What’s a week without controversy?

Trifles light as air
Are to the jealous confirmations strong
As proofs of holy writ.
—William Shakespeare, Othello

One big Internet controversy this week was Saban, Rapoport and the numbers on scholarship. I didn’t comment on it earlier this week because honestly I’m bored by the conversation—we’ve had it before, and seem doomed to have it over and over again. However, Rapoport asked a good question, and it is something every Alabama fan cares about. Understandably, it is something Saban declined to answer.

Rapoport counted 66 players on scholarship at the conclusion of spring drills. Sunday Morning Quarterback calculated 64 players.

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According to Sunday Morning QB:

For Saban’s sake, let’s take the low number. Still, 64 + 25 > 85. In addition to the six or seven players in the incoming class who’ll have to be whittled out, four returning players are over the line (six by Rapoport’s count). And they won’t be fifth-year seniors: nine of the ten guys still around from the 2004 class are all starters or multiple letter-winners (Antoine Caldwell, Brandon Fanney, Ezekiel Knight, Travis McCall, Will Oakley, Nikita Stover, Nick Walker, Lorenzo Washington, John Parker Wilson) whose departure would warrant much more than a shrug and a line at the bottom of the roundup. The only one who might go quietly is career scout-teamer Drew Davis.

Odds are that some of these players could fail to be around for the Fall. Ezekiel Knight, one of my favorite players, may not be able to play another down of football due to his medical condition. Knight was held out for the entire spring, and there has been no official word about Knight’s status for the Fall. With all the experimenting at linebacker, one could draw a conclusion that Knight’s status is doubtful—NOT because Saban would want to cut Knight, but due to Knight’s serious medical situation.

Of course, Knight could receive an all-clear from doctors. However, other players have faced injuries during the spring. And that’s my point. Despite a very good estimate from Rapoport and SMQ, we don’t know what the real numbers are, and we won’t know for months.

SMQ estimated 4 players on scholarship would need to be cut. I just showed one very likely cut for a non-sinister reason. Other medical, academic or personal reasons we don’t know about could also be in the offing. How can I predict that? Because attrition is a common occurrence in major college football. And much of the attrition has nothing to do with some big mean coach cutting players for selfish reasons.

Instead of waiting and criticizing when we know the Truth, bloggers are now doing what we criticize the mainstream media of doing—distorting information for the sake of controversy.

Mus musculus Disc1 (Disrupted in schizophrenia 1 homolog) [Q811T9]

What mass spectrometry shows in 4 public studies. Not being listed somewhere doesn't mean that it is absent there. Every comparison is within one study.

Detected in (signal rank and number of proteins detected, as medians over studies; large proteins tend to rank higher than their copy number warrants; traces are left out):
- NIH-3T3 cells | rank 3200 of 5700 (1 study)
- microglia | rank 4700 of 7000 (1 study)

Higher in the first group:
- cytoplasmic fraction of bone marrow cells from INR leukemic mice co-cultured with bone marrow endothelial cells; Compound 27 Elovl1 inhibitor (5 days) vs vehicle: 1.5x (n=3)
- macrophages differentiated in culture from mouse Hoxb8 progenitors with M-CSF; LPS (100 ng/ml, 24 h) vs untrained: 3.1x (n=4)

What we have here is a willful misunderstanding. Critics of Saban take their dislike for him, fostered by ESPN, and translate it into ill-conceived criticism. These ad hominem attacks get old, but they illustrate what is wrong with the Mainstream Media and bloggers.

Where do bloggers get their information? On ESPN, and by reading mainstream media sources. We like to pretend the Internet has broadened our access to information. And it has. But it has also created dime-store versions of Kevin Scarbinsky, Keith Olbermann or other buffoons.

Bloggers take their impressions from SportsCenter and create these types of attack pieces:

It certainly appears that Saban is not looking out for the kids as much as he is looking out for himself, which has been the case throughout his career.


When dealing with the media, Saban remains nothing short of a jackass. Last week, he apparently raised a stink about a blog post by Gentry Estes of the Mobile Press-Register. Estes was merely informing his readers that reporters are not allowed to watch Alabama scrimmages or practices.

Bloggers have decided Nick Saban is a prick.

Is he?

I haven’t met a coach who wasn’t. And I’ve met more than I ever wanted. In my experience, high school coaches are worse on average than college or NFL coaches. But most every coach, at every level, has the capacity to be an ass.

I can assure you Saban isn’t the anti-christ. He’s a shy individual in a political job. To borrow from WJOX’s Roundtable, Saban is an introvert in an extrovert’s job.

But back to the issue at hand, over-signing and the Alabama situation. The best summary of the situation was provided by Will Heath:

Anyway, everyone has his own view of the situation, and those of us who grew up loving Alabama football no doubt have our vision tainted by our crimson-colored glasses. As I said in an earlier post, this likely will wind up being nothing but a whole lot of sound a fury, signifying nothing (I really hate what you did to this phrase, Stu Scott). Someone will likely decide to give up football and get his MBA (like B.J. Stabler); someone will fail to qualify academically; someone, undoubtedly, will get pissed that a freshman is taking his spot and flee to Troy or even North Alabama. These things even out.

That sounds like common sense. It doesn’t have a place on our sports pages, or most blogs.

Unfortunately.